NEW ENGLAND SOUNDS
The Dover Brickhouse
If you haven’t been to the Dover Brickhouse, you’re missing out on a great music experience. On October 8th, the Amorphous Band had the place rocking by the start of the second set. Unlike most outfits, this six-piece New Hampshire covers and originals group was on the stage before 9pm to a modest, seated crowd that was nonetheless appreciative. In this environment, Amorphous’ smooth jazz side jumped off the stage, foreshadowing what was to come.
Lead Vocalist Cindy Kaza’s sultry stage presence and timbre was entrancing from the opening note. Kaza poured her heart and soul into each melody while still maintaining the integrity of her smooth, precise voice. She is a fine performer as well, relying not on overzealous stage antics but on subtle movements while exuding joy, tenderly fingering the mic stand as she rocked back and forth. Fretless six-string bassist Keith Foley flourished in this environment, at times stretching out low, languid tones; at others, riding snugly in the pocket. As soon as the crowd started to pour in around 10pm, you could feel the momentum build. Drummer P. J. Donahue not only laid down funk and jazz, but also some very quick, very smooth techno beats over which keyboardist Dan Shure sprinkled atmohpheric sounds, having much success with his Moog musings. Energized by the inebriated audience, Foley morphed into an incarnation of Jaco Pastorius, playing many staccato notes without compromising the groove.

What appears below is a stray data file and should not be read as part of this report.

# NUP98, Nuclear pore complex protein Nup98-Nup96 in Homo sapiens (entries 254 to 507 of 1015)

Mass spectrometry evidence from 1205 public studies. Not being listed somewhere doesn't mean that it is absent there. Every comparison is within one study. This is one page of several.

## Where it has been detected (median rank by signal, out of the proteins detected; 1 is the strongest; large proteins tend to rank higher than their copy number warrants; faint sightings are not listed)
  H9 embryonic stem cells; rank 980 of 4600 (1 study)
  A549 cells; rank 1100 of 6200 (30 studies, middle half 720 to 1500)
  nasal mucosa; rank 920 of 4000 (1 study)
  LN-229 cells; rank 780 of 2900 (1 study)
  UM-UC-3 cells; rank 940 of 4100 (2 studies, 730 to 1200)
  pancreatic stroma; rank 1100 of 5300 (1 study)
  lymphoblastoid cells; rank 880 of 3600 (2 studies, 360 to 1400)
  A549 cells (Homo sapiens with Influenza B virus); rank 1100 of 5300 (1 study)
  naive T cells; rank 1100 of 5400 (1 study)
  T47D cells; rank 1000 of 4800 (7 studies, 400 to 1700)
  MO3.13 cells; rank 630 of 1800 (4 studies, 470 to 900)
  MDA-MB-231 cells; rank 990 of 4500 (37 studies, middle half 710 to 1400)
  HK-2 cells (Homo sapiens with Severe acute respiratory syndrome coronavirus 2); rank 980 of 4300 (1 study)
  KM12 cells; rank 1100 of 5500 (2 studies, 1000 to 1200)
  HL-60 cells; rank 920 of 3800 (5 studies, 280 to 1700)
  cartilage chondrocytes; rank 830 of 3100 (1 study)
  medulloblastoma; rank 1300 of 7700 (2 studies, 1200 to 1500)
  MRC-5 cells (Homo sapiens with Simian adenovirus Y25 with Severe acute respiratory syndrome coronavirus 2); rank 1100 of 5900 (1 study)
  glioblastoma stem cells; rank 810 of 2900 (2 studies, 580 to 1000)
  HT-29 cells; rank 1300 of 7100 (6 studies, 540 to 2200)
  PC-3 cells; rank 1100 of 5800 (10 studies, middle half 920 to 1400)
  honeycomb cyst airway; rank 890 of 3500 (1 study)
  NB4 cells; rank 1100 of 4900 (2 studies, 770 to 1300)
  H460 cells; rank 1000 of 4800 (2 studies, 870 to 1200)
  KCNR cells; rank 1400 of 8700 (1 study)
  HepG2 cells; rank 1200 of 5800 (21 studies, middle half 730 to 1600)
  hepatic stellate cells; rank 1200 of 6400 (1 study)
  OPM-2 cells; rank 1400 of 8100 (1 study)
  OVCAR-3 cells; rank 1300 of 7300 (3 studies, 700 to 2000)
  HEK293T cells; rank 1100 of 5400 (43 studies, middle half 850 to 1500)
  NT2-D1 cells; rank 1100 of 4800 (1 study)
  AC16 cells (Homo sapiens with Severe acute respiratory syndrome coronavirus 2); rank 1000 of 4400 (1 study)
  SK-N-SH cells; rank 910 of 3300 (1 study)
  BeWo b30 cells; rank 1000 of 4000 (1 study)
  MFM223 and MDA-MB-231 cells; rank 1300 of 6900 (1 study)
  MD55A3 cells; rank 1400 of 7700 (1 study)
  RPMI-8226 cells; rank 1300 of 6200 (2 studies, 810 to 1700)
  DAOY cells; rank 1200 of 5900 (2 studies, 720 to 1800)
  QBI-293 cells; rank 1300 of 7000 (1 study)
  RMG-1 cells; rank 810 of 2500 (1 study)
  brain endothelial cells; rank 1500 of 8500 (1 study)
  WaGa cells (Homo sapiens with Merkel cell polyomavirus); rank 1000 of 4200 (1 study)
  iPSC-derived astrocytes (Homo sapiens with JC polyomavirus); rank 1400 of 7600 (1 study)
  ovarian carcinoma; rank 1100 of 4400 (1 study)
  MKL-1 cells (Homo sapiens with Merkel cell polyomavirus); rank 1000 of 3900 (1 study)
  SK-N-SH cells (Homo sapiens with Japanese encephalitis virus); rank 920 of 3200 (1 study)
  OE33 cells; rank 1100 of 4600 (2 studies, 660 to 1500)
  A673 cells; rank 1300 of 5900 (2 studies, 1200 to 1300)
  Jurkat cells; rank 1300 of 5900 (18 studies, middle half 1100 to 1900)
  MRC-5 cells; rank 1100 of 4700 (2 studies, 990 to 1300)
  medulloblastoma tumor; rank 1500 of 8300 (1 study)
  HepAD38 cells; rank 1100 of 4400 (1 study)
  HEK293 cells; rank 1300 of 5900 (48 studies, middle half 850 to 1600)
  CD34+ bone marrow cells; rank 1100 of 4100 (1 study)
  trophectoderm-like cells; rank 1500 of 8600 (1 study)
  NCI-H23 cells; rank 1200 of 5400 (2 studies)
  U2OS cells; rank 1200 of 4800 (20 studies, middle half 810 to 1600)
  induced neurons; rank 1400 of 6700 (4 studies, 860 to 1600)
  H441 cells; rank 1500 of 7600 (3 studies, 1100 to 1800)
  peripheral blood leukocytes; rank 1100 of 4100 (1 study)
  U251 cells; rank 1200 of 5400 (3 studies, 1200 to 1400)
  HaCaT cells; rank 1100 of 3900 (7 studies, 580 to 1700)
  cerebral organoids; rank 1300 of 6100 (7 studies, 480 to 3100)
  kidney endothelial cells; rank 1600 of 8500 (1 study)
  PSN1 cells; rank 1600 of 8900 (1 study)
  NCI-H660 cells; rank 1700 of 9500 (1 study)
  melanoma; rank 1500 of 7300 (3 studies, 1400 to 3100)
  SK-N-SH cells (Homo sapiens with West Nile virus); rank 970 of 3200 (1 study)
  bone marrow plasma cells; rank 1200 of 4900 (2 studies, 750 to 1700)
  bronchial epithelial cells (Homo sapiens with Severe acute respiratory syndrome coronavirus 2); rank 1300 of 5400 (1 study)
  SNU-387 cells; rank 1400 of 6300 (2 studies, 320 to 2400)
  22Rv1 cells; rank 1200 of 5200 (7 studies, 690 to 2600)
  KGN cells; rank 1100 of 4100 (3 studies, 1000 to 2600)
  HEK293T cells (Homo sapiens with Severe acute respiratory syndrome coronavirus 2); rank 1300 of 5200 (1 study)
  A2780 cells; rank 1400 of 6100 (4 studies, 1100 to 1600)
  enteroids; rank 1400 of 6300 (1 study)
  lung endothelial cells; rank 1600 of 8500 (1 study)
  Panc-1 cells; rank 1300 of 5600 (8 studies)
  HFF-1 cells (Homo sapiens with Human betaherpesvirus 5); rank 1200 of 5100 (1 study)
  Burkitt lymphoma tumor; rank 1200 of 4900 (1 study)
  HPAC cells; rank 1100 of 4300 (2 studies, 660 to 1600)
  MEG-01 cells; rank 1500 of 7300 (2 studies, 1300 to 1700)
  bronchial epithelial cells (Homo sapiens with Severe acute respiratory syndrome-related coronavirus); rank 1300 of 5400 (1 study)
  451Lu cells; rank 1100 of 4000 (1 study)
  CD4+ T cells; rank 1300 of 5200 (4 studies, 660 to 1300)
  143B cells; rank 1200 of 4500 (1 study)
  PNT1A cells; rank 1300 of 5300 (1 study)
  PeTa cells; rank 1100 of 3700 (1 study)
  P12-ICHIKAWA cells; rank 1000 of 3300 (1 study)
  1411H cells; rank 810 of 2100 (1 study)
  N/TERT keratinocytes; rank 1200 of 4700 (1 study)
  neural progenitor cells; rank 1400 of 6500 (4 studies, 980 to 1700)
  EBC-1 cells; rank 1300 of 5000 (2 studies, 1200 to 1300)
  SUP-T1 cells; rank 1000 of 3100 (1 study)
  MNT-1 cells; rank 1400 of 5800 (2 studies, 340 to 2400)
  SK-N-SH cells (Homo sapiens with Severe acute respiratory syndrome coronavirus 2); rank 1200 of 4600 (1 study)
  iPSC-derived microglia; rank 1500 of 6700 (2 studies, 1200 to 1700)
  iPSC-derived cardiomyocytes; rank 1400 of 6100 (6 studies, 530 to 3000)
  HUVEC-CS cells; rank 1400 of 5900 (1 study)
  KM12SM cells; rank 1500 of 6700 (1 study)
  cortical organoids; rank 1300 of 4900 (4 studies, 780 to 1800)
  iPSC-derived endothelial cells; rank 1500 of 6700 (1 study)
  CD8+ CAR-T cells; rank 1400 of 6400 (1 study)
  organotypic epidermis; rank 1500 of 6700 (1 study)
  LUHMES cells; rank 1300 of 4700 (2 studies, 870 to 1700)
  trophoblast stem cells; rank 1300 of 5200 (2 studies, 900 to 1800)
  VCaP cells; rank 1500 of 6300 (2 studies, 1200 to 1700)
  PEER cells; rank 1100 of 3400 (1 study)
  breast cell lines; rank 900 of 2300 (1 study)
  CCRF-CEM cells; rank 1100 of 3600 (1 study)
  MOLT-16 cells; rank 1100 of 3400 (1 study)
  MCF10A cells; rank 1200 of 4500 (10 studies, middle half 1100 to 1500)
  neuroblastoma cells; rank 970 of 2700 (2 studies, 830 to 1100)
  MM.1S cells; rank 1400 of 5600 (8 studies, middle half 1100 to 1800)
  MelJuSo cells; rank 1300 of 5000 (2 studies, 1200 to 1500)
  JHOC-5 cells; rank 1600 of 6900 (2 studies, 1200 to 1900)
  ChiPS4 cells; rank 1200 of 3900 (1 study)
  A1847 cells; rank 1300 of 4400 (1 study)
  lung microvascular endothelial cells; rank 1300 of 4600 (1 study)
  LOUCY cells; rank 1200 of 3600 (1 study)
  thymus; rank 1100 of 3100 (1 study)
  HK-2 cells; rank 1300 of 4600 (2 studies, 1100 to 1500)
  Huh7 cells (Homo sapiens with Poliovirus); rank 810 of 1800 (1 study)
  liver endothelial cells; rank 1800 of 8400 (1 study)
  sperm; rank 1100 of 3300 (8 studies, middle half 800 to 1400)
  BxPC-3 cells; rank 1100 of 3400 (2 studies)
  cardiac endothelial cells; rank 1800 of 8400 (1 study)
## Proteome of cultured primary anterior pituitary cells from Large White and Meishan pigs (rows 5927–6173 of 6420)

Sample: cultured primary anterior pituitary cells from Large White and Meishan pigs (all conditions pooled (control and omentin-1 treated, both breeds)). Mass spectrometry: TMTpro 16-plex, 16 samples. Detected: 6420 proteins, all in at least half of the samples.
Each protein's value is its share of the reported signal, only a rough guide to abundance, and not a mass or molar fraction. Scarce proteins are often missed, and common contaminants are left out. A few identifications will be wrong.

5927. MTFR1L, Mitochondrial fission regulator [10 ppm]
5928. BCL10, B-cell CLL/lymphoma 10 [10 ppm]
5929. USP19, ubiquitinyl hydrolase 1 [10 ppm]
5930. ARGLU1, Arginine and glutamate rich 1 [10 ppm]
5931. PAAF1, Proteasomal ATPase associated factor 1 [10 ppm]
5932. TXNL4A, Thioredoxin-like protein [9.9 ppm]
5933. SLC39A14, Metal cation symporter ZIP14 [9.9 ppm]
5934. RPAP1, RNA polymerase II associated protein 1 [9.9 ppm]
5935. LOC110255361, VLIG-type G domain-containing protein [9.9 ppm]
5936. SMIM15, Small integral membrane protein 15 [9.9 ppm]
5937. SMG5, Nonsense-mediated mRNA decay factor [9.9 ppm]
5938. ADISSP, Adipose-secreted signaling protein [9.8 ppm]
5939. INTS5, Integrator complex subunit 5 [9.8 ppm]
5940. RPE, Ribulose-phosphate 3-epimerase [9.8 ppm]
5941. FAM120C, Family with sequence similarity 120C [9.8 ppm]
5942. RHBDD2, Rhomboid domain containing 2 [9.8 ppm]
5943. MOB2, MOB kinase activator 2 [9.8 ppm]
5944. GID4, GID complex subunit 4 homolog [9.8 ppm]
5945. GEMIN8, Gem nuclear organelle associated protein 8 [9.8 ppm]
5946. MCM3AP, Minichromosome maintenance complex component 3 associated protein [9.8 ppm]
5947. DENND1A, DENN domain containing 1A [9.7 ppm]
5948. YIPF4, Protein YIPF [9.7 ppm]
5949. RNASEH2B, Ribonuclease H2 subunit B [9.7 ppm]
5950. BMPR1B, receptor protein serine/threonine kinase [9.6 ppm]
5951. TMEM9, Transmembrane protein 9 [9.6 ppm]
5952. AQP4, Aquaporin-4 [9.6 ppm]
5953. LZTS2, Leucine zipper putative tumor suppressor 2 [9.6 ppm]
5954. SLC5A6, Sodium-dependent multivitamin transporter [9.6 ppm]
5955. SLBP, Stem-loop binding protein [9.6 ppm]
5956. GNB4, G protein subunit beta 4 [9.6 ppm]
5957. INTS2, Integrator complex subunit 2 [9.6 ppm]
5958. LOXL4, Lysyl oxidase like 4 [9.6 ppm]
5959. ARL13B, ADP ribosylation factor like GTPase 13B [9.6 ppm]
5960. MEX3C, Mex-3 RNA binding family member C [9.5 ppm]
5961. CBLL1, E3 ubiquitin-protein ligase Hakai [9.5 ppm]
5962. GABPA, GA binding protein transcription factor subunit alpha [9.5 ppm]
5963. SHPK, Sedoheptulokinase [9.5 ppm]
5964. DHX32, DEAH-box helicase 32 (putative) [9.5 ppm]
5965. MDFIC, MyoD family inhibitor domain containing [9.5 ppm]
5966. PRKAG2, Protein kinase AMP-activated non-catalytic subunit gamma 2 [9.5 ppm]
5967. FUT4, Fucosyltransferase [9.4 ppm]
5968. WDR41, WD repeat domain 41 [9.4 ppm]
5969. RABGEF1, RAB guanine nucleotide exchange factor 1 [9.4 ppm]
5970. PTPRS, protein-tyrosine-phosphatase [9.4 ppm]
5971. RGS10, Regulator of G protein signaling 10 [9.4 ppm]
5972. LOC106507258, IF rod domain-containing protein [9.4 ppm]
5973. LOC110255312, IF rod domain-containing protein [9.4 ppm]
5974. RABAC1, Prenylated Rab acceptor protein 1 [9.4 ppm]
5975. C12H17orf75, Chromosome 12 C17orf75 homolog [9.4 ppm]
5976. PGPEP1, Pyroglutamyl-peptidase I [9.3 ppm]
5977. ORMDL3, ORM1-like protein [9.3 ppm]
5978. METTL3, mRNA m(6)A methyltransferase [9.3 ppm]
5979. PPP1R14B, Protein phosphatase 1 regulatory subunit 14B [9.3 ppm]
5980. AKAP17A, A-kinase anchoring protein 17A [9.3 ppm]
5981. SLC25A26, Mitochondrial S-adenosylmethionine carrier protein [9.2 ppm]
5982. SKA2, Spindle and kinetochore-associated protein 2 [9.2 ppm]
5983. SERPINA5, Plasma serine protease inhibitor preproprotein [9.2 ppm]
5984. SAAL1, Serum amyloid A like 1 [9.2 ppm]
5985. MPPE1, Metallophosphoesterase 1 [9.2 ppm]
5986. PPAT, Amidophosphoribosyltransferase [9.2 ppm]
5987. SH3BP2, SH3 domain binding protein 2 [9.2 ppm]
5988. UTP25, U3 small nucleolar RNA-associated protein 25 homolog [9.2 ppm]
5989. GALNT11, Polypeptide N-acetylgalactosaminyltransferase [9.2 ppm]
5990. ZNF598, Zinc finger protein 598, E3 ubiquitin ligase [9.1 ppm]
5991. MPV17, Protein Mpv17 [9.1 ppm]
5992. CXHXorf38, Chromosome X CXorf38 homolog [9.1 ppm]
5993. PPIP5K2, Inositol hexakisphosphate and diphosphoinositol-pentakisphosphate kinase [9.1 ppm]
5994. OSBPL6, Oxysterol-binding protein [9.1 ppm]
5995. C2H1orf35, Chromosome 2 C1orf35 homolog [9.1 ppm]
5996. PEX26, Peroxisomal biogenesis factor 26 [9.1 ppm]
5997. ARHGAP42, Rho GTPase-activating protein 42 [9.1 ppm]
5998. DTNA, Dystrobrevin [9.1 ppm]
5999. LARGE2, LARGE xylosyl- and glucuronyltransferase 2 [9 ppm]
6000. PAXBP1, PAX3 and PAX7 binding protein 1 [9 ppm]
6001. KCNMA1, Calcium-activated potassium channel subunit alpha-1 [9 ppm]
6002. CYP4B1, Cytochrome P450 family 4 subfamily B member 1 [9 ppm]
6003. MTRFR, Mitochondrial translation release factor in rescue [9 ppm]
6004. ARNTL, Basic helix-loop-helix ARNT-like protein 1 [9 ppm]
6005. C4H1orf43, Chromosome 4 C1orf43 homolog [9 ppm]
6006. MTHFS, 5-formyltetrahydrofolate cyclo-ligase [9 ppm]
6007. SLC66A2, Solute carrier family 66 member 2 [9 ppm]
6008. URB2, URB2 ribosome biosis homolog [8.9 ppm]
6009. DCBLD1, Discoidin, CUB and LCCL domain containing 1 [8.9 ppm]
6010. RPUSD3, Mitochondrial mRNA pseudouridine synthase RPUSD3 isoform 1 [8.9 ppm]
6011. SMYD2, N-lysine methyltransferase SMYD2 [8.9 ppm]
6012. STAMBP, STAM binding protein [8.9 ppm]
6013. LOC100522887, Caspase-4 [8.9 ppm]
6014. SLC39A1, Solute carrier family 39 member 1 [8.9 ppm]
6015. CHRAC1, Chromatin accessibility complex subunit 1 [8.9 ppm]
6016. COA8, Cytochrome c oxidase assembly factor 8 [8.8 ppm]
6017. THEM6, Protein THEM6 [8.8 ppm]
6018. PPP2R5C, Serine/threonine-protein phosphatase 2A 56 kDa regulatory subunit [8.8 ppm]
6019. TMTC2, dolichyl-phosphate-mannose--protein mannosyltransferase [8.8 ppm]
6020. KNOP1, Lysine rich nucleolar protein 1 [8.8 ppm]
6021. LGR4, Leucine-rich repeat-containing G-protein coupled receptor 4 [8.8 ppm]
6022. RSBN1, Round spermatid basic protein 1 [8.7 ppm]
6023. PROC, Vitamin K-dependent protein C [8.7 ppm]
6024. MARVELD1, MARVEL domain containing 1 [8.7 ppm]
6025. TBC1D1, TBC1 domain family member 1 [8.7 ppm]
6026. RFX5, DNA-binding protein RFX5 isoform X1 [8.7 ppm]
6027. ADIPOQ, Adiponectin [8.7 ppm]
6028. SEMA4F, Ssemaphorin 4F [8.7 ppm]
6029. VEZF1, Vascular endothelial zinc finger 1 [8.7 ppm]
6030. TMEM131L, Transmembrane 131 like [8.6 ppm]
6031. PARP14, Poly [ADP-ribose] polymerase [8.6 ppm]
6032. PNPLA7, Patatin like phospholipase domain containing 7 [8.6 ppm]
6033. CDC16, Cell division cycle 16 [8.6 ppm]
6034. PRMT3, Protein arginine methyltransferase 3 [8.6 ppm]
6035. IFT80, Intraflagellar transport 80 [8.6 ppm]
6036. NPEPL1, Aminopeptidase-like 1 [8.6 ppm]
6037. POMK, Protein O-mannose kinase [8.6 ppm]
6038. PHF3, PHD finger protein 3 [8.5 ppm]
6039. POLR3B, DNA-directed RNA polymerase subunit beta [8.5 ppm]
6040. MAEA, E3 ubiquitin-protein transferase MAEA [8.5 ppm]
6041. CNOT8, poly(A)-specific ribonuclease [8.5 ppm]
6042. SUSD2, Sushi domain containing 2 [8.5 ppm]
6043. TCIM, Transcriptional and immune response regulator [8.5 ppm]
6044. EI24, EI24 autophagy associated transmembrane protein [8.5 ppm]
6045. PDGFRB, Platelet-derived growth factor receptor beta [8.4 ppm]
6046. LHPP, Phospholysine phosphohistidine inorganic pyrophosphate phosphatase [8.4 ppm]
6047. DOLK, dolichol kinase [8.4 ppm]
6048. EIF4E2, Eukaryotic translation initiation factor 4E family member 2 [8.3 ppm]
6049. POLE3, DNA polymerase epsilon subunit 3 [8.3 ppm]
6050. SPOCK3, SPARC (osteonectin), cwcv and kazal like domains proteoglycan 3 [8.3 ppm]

Guitarist Chris O’Neill was the conductor, making sure everyone was ready for the breaks and leads. His axe wielding is in the vein of John Scofield, hist tone like Trey Anastasio, and he is not shamed to lie back in the mix and let the other highly textured sounds pour through. Nor is he afraid to step to the front to deliver a gritty lead. On the subject of leads, Amorhphous Band was joined by Mark Paquin on sax, which gave their jazz/funk sound a lot of flavor-especially when he got the lead reigns and took the jam to the crescendo.
Amorphous Band borrows heavily not only from jazz and funk but old soul music and disco. They can even pull off hip-hop, as they did when Somthin MC (Greg Hoey from the Wize Crackaz) joined them for a crowd pleasing set. Overall, their sound is something akin to Groove Collective.
Log on to Amorphousmusic.com to find out more about the group and to order their album, Primeordia.